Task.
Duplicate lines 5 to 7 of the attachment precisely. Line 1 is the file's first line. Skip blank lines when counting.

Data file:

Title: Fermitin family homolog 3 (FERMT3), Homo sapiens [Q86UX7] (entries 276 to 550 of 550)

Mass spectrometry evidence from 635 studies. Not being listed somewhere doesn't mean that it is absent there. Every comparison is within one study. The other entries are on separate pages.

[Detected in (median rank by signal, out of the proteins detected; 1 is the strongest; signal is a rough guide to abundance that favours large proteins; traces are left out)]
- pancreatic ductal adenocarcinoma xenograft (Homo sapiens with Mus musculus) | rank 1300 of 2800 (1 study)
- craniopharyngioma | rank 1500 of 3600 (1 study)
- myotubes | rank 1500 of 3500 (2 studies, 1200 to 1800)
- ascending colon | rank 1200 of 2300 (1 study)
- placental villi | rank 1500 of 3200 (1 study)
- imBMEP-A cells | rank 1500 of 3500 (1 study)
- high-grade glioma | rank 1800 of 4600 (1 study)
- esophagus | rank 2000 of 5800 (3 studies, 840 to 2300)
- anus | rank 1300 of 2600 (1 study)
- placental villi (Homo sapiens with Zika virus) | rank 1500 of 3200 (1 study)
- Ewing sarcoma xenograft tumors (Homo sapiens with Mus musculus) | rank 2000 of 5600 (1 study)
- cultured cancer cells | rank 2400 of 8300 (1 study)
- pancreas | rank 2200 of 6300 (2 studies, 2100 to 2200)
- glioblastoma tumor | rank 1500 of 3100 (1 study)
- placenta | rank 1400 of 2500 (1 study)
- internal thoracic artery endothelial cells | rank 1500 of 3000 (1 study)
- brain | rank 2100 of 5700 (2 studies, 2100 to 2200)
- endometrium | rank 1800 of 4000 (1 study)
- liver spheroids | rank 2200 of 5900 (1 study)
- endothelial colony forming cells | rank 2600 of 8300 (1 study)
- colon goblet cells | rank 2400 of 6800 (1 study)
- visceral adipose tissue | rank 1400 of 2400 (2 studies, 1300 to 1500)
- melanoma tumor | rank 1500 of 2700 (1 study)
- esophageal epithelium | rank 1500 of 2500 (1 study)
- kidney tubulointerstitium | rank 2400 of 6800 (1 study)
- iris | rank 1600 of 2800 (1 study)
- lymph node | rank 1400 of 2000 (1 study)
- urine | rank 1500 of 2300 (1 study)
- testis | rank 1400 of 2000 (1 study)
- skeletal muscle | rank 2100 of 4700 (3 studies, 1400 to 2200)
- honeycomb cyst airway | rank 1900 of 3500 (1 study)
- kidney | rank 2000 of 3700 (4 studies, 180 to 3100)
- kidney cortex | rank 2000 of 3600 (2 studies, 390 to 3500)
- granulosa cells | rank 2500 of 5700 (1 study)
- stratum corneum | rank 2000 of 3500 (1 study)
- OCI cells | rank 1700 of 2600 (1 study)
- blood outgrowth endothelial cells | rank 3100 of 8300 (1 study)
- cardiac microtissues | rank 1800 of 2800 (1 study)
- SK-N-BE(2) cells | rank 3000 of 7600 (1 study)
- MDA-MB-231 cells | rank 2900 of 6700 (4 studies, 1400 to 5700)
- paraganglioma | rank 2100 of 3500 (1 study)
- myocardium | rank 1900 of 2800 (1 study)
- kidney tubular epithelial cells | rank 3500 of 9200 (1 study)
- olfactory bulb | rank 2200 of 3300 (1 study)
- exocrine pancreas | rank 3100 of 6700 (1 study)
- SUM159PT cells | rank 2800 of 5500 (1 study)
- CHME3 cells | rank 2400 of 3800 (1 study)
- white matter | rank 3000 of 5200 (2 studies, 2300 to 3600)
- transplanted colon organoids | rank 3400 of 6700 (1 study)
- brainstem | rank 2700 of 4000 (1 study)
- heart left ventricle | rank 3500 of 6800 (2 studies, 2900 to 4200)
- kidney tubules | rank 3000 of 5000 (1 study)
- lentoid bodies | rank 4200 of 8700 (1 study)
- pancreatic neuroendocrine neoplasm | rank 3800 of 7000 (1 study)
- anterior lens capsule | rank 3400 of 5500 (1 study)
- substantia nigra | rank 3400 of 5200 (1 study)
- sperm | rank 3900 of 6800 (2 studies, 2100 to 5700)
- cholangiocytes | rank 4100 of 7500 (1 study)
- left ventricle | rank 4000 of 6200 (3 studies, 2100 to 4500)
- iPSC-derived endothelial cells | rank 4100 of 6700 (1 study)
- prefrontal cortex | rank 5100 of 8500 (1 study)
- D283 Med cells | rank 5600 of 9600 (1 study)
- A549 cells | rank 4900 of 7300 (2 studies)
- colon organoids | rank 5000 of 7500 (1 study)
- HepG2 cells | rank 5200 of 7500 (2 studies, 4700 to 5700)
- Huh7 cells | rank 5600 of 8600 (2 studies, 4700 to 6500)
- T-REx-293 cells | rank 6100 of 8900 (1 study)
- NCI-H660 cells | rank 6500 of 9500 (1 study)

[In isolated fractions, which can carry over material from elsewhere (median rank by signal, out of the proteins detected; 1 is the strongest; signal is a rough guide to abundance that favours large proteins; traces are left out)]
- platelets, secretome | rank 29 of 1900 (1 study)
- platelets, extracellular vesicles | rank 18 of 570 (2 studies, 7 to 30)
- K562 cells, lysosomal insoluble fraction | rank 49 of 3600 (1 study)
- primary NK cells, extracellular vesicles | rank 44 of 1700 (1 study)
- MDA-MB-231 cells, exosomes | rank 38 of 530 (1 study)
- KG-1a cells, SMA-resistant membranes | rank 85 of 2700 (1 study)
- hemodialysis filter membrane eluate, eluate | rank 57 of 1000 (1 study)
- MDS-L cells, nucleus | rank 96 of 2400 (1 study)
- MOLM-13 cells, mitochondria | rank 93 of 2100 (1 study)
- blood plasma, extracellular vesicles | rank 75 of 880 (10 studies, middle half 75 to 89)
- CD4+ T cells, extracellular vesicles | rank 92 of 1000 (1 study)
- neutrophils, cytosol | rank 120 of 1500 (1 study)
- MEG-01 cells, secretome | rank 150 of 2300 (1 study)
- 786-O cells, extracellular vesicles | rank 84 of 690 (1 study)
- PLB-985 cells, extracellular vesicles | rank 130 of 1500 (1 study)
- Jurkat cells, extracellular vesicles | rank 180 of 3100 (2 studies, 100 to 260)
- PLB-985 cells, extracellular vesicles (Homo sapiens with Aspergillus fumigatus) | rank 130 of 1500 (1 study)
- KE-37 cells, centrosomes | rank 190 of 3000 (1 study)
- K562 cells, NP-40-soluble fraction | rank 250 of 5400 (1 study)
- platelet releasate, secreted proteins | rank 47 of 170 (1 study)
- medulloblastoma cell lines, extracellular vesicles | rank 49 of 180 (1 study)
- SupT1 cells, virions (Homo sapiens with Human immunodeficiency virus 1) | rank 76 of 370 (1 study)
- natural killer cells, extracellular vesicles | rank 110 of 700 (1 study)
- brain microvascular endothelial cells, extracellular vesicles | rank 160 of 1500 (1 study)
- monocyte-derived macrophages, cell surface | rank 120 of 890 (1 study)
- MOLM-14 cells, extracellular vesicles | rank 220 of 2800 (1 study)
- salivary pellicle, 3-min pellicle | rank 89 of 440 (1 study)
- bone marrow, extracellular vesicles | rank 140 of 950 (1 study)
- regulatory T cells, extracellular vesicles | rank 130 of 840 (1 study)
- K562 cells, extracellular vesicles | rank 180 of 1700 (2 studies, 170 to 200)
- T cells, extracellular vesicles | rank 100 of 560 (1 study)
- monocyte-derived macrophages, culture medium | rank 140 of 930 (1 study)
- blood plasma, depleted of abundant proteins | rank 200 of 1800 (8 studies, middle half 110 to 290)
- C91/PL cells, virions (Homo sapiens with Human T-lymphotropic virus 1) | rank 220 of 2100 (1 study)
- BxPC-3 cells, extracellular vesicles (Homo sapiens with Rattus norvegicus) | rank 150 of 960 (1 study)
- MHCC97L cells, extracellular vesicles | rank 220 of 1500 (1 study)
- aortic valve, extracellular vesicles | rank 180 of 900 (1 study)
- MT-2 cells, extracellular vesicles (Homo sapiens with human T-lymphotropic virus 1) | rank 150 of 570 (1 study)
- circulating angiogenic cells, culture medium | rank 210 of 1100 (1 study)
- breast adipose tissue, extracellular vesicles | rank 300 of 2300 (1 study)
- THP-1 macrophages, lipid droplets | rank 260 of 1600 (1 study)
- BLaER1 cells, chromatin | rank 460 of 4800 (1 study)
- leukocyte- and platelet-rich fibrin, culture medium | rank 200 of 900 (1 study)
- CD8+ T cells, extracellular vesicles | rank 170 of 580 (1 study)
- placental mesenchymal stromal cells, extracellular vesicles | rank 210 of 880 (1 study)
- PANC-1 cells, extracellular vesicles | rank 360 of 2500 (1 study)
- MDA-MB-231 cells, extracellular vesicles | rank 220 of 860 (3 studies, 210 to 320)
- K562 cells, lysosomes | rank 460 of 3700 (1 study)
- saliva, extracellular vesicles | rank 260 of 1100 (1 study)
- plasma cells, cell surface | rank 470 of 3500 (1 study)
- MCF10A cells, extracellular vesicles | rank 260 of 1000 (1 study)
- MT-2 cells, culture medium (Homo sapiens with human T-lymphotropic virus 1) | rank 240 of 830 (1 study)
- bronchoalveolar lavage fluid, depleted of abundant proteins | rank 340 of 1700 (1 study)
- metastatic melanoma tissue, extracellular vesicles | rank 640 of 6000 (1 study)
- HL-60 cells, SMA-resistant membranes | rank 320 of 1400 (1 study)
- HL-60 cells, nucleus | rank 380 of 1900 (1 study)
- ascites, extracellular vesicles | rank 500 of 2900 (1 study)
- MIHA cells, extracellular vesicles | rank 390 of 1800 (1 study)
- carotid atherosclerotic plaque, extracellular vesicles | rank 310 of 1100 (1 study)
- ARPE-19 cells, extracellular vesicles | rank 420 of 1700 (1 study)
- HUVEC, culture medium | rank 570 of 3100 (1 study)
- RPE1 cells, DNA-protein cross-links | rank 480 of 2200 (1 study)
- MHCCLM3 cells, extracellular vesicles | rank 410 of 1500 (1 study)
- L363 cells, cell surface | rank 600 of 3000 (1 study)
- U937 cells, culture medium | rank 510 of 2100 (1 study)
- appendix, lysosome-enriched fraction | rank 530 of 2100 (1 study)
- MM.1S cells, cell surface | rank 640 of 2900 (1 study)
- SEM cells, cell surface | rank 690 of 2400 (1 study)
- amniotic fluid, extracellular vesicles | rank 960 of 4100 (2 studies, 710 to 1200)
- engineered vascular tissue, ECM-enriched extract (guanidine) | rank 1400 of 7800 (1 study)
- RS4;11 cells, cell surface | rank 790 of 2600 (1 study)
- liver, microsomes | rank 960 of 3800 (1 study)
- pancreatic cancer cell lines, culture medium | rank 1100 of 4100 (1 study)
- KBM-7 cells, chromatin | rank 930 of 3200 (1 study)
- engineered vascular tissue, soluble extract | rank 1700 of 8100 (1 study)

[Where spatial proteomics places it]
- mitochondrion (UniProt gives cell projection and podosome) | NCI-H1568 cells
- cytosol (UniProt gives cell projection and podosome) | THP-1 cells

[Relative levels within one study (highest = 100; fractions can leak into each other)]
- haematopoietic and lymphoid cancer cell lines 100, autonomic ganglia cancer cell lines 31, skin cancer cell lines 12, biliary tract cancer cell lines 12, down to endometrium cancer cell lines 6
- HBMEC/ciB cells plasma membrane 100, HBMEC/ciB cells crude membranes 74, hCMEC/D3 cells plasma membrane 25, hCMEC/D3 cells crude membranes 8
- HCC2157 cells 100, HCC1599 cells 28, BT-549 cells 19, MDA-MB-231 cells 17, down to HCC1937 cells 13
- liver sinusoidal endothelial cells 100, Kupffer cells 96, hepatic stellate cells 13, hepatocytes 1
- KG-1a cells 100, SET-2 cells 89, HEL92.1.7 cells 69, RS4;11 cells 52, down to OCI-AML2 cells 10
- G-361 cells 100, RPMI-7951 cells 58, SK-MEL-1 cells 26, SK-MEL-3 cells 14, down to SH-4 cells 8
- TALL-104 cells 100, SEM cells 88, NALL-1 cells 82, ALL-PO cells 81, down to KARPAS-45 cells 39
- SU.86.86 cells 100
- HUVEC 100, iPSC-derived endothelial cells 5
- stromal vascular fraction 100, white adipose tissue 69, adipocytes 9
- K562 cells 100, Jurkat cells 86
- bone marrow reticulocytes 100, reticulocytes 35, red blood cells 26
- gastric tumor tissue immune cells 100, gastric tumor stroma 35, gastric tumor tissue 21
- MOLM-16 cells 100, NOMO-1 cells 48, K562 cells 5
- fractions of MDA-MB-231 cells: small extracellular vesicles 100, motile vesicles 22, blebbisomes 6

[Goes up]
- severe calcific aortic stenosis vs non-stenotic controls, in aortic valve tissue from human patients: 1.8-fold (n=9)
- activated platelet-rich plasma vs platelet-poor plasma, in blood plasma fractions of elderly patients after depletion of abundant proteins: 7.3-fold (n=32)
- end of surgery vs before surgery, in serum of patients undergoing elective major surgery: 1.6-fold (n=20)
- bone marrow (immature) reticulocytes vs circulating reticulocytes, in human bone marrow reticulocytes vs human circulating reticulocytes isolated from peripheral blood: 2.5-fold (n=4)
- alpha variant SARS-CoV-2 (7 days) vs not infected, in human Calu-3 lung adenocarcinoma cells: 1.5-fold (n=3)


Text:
- craniopharyngioma | rank 1500 of 3600 (1 study)
- myotubes | rank 1500 of 3500 (2 studies, 1200 to 1800)
- ascending colon | rank 1200 of 2300 (1 study)